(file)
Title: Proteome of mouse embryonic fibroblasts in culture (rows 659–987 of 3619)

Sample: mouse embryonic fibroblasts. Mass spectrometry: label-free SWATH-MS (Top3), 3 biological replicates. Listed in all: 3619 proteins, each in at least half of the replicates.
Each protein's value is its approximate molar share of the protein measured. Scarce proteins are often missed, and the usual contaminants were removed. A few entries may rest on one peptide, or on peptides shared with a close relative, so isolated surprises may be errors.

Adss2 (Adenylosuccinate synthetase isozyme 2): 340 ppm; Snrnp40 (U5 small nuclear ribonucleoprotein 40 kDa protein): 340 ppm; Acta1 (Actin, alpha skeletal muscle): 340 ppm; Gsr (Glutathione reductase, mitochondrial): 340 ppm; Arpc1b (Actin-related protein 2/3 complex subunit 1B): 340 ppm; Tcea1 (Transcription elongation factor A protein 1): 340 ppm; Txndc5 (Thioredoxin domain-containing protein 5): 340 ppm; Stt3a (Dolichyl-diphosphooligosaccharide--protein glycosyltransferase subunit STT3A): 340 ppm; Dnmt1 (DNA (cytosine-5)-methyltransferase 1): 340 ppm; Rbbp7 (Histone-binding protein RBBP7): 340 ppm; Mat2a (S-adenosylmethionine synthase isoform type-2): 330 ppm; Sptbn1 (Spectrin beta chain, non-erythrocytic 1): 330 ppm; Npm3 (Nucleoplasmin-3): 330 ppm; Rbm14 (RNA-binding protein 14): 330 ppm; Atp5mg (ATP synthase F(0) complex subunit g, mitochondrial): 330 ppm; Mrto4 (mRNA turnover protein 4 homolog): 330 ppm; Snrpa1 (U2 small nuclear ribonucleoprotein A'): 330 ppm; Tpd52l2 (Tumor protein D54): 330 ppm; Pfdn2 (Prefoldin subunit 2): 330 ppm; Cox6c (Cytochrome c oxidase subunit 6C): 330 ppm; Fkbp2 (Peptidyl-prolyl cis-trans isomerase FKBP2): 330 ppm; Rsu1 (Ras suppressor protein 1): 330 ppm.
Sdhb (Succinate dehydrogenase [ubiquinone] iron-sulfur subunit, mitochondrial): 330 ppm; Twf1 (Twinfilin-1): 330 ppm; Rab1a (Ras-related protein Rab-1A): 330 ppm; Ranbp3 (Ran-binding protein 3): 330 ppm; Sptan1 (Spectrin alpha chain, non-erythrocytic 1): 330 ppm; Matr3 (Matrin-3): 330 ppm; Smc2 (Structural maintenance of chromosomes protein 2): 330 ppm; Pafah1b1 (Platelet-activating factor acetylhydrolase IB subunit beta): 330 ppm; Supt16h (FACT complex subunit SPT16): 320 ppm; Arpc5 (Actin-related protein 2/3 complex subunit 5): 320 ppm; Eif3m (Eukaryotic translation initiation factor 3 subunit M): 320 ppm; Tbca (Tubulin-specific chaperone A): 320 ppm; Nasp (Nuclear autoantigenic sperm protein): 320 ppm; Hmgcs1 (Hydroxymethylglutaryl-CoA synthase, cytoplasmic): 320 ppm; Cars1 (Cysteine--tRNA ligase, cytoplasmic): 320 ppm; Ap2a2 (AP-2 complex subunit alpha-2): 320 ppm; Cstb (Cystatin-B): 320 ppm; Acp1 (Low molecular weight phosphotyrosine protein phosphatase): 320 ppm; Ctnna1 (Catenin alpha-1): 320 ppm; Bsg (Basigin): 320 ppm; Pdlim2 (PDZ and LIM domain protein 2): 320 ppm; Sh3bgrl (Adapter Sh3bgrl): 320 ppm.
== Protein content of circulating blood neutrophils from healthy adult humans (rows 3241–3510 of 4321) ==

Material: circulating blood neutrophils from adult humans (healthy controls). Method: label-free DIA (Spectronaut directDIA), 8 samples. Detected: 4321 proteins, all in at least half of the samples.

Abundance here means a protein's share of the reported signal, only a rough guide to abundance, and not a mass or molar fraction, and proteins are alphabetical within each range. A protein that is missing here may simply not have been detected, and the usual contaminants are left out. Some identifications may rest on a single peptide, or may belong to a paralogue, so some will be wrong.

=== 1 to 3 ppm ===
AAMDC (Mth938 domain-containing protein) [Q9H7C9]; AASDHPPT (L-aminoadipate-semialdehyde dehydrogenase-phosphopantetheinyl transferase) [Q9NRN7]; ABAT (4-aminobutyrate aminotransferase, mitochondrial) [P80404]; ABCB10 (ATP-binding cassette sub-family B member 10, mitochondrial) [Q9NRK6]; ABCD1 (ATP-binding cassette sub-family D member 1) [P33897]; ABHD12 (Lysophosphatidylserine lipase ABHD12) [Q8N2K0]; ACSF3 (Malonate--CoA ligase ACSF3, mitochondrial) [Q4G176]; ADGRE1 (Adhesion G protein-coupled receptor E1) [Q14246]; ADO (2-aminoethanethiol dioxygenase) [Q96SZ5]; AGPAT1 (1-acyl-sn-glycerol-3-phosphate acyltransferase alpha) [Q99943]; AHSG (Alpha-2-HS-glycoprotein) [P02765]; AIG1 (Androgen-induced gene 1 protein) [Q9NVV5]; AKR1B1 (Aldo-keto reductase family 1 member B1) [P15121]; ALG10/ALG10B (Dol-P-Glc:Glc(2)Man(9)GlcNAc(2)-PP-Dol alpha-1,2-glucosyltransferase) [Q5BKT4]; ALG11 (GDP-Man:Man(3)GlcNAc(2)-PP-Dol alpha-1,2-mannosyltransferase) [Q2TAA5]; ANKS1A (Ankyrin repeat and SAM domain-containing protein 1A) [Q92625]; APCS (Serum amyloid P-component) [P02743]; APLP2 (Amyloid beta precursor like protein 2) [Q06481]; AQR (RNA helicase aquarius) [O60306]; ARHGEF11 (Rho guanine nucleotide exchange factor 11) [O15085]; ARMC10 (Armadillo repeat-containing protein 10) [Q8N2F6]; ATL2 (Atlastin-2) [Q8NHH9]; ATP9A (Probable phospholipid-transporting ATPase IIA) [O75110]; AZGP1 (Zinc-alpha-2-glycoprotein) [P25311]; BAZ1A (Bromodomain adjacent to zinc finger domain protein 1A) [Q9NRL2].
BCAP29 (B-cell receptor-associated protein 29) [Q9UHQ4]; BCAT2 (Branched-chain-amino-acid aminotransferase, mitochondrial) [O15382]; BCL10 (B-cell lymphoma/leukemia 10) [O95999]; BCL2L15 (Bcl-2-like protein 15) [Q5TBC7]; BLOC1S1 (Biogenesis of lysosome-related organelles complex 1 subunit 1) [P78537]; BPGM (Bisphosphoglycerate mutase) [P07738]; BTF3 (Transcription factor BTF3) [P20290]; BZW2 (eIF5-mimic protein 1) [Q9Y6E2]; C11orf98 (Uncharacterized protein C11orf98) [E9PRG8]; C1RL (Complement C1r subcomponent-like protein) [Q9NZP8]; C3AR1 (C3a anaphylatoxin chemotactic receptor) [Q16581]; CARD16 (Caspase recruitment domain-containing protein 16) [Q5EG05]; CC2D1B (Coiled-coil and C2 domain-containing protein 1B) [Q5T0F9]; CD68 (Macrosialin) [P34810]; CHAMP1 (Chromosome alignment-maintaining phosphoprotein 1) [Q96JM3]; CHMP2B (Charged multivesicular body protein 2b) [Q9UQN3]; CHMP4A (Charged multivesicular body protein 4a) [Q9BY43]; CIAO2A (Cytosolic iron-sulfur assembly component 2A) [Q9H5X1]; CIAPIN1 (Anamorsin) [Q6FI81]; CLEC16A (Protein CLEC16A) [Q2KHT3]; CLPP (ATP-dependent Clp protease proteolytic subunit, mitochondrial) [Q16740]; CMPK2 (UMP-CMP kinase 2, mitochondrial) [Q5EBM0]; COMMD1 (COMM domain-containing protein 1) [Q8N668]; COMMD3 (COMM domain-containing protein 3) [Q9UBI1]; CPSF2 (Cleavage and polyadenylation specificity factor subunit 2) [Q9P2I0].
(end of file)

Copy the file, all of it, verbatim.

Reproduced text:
Title: Proteome of mouse embryonic fibroblasts in culture (rows 659–987 of 3619)

Sample: mouse embryonic fibroblasts. Mass spectrometry: label-free SWATH-MS (Top3), 3 biological replicates. Listed in all: 3619 proteins, each in at least half of the replicates.
Each protein's value is its approximate molar share of the protein measured. Scarce proteins are often missed, and the usual contaminants were removed. A few entries may rest on one peptide, or on peptides shared with a close relative, so isolated surprises may be errors.

Adss2 (Adenylosuccinate synthetase isozyme 2): 340 ppm; Snrnp40 (U5 small nuclear ribonucleoprotein 40 kDa protein): 340 ppm; Acta1 (Actin, alpha skeletal muscle): 340 ppm; Gsr (Glutathione reductase, mitochondrial): 340 ppm; Arpc1b (Actin-related protein 2/3 complex subunit 1B): 340 ppm; Tcea1 (Transcription elongation factor A protein 1): 340 ppm; Txndc5 (Thioredoxin domain-containing protein 5): 340 ppm; Stt3a (Dolichyl-diphosphooligosaccharide--protein glycosyltransferase subunit STT3A): 340 ppm; Dnmt1 (DNA (cytosine-5)-methyltransferase 1): 340 ppm; Rbbp7 (Histone-binding protein RBBP7): 340 ppm; Mat2a (S-adenosylmethionine synthase isoform type-2): 330 ppm; Sptbn1 (Spectrin beta chain, non-erythrocytic 1): 330 ppm; Npm3 (Nucleoplasmin-3): 330 ppm; Rbm14 (RNA-binding protein 14): 330 ppm; Atp5mg (ATP synthase F(0) complex subunit g, mitochondrial): 330 ppm; Mrto4 (mRNA turnover protein 4 homolog): 330 ppm; Snrpa1 (U2 small nuclear ribonucleoprotein A'): 330 ppm; Tpd52l2 (Tumor protein D54): 330 ppm; Pfdn2 (Prefoldin subunit 2): 330 ppm; Cox6c (Cytochrome c oxidase subunit 6C): 330 ppm; Fkbp2 (Peptidyl-prolyl cis-trans isomerase FKBP2): 330 ppm; Rsu1 (Ras suppressor protein 1): 330 ppm.
Sdhb (Succinate dehydrogenase [ubiquinone] iron-sulfur subunit, mitochondrial): 330 ppm; Twf1 (Twinfilin-1): 330 ppm; Rab1a (Ras-related protein Rab-1A): 330 ppm; Ranbp3 (Ran-binding protein 3): 330 ppm; Sptan1 (Spectrin alpha chain, non-erythrocytic 1): 330 ppm; Matr3 (Matrin-3): 330 ppm; Smc2 (Structural maintenance of chromosomes protein 2): 330 ppm; Pafah1b1 (Platelet-activating factor acetylhydrolase IB subunit beta): 330 ppm; Supt16h (FACT complex subunit SPT16): 320 ppm; Arpc5 (Actin-related protein 2/3 complex subunit 5): 320 ppm; Eif3m (Eukaryotic translation initiation factor 3 subunit M): 320 ppm; Tbca (Tubulin-specific chaperone A): 320 ppm; Nasp (Nuclear autoantigenic sperm protein): 320 ppm; Hmgcs1 (Hydroxymethylglutaryl-CoA synthase, cytoplasmic): 320 ppm; Cars1 (Cysteine--tRNA ligase, cytoplasmic): 320 ppm; Ap2a2 (AP-2 complex subunit alpha-2): 320 ppm; Cstb (Cystatin-B): 320 ppm; Acp1 (Low molecular weight phosphotyrosine protein phosphatase): 320 ppm; Ctnna1 (Catenin alpha-1): 320 ppm; Bsg (Basigin): 320 ppm; Pdlim2 (PDZ and LIM domain protein 2): 320 ppm; Sh3bgrl (Adapter Sh3bgrl): 320 ppm.
== Protein content of circulating blood neutrophils from healthy adult humans (rows 3241–3510 of 4321) ==

Material: circulating blood neutrophils from adult humans (healthy controls). Method: label-free DIA (Spectronaut directDIA), 8 samples. Detected: 4321 proteins, all in at least half of the samples.

Abundance here means a protein's share of the reported signal, only a rough guide to abundance, and not a mass or molar fraction, and proteins are alphabetical within each range. A protein that is missing here may simply not have been detected, and the usual contaminants are left out. Some identifications may rest on a single peptide, or may belong to a paralogue, so some will be wrong.

=== 1 to 3 ppm ===
AAMDC (Mth938 domain-containing protein) [Q9H7C9]; AASDHPPT (L-aminoadipate-semialdehyde dehydrogenase-phosphopantetheinyl transferase) [Q9NRN7]; ABAT (4-aminobutyrate aminotransferase, mitochondrial) [P80404]; ABCB10 (ATP-binding cassette sub-family B member 10, mitochondrial) [Q9NRK6]; ABCD1 (ATP-binding cassette sub-family D member 1) [P33897]; ABHD12 (Lysophosphatidylserine lipase ABHD12) [Q8N2K0]; ACSF3 (Malonate--CoA ligase ACSF3, mitochondrial) [Q4G176]; ADGRE1 (Adhesion G protein-coupled receptor E1) [Q14246]; ADO (2-aminoethanethiol dioxygenase) [Q96SZ5]; AGPAT1 (1-acyl-sn-glycerol-3-phosphate acyltransferase alpha) [Q99943]; AHSG (Alpha-2-HS-glycoprotein) [P02765]; AIG1 (Androgen-induced gene 1 protein) [Q9NVV5]; AKR1B1 (Aldo-keto reductase family 1 member B1) [P15121]; ALG10/ALG10B (Dol-P-Glc:Glc(2)Man(9)GlcNAc(2)-PP-Dol alpha-1,2-glucosyltransferase) [Q5BKT4]; ALG11 (GDP-Man:Man(3)GlcNAc(2)-PP-Dol alpha-1,2-mannosyltransferase) [Q2TAA5]; ANKS1A (Ankyrin repeat and SAM domain-containing protein 1A) [Q92625]; APCS (Serum amyloid P-component) [P02743]; APLP2 (Amyloid beta precursor like protein 2) [Q06481]; AQR (RNA helicase aquarius) [O60306]; ARHGEF11 (Rho guanine nucleotide exchange factor 11) [O15085]; ARMC10 (Armadillo repeat-containing protein 10) [Q8N2F6]; ATL2 (Atlastin-2) [Q8NHH9]; ATP9A (Probable phospholipid-transporting ATPase IIA) [O75110]; AZGP1 (Zinc-alpha-2-glycoprotein) [P25311]; BAZ1A (Bromodomain adjacent to zinc finger domain protein 1A) [Q9NRL2].
BCAP29 (B-cell receptor-associated protein 29) [Q9UHQ4]; BCAT2 (Branched-chain-amino-acid aminotransferase, mitochondrial) [O15382]; BCL10 (B-cell lymphoma/leukemia 10) [O95999]; BCL2L15 (Bcl-2-like protein 15) [Q5TBC7]; BLOC1S1 (Biogenesis of lysosome-related organelles complex 1 subunit 1) [P78537]; BPGM (Bisphosphoglycerate mutase) [P07738]; BTF3 (Transcription factor BTF3) [P20290]; BZW2 (eIF5-mimic protein 1) [Q9Y6E2]; C11orf98 (Uncharacterized protein C11orf98) [E9PRG8]; C1RL (Complement C1r subcomponent-like protein) [Q9NZP8]; C3AR1 (C3a anaphylatoxin chemotactic receptor) [Q16581]; CARD16 (Caspase recruitment domain-containing protein 16) [Q5EG05]; CC2D1B (Coiled-coil and C2 domain-containing protein 1B) [Q5T0F9]; CD68 (Macrosialin) [P34810]; CHAMP1 (Chromosome alignment-maintaining phosphoprotein 1) [Q96JM3]; CHMP2B (Charged multivesicular body protein 2b) [Q9UQN3]; CHMP4A (Charged multivesicular body protein 4a) [Q9BY43]; CIAO2A (Cytosolic iron-sulfur assembly component 2A) [Q9H5X1]; CIAPIN1 (Anamorsin) [Q6FI81]; CLEC16A (Protein CLEC16A) [Q2KHT3]; CLPP (ATP-dependent Clp protease proteolytic subunit, mitochondrial) [Q16740]; CMPK2 (UMP-CMP kinase 2, mitochondrial) [Q5EBM0]; COMMD1 (COMM domain-containing protein 1) [Q8N668]; COMMD3 (COMM domain-containing protein 3) [Q9UBI1]; CPSF2 (Cleavage and polyadenylation specificity factor subunit 2) [Q9P2I0].